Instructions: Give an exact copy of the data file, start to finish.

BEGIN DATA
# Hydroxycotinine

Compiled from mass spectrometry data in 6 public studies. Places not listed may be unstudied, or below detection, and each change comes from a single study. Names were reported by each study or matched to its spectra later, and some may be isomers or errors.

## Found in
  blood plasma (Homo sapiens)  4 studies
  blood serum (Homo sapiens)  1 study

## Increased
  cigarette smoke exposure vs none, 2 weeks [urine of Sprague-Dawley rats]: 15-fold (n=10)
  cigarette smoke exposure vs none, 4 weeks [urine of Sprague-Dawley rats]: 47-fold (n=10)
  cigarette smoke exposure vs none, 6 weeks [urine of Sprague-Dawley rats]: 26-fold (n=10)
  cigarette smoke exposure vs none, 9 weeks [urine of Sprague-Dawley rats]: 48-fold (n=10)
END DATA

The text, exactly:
# Hydroxycotinine

Compiled from mass spectrometry data in 6 public studies. Places not listed may be unstudied, or below detection, and each change comes from a single study. Names were reported by each study or matched to its spectra later, and some may be isomers or errors.

## Found in
  blood plasma (Homo sapiens)  4 studies
  blood serum (Homo sapiens)  1 study

## Increased
  cigarette smoke exposure vs none, 2 weeks [urine of Sprague-Dawley rats]: 15-fold (n=10)
  cigarette smoke exposure vs none, 4 weeks [urine of Sprague-Dawley rats]: 47-fold (n=10)
  cigarette smoke exposure vs none, 6 weeks [urine of Sprague-Dawley rats]: 26-fold (n=10)
  cigarette smoke exposure vs none, 9 weeks [urine of Sprague-Dawley rats]: 48-fold (n=10)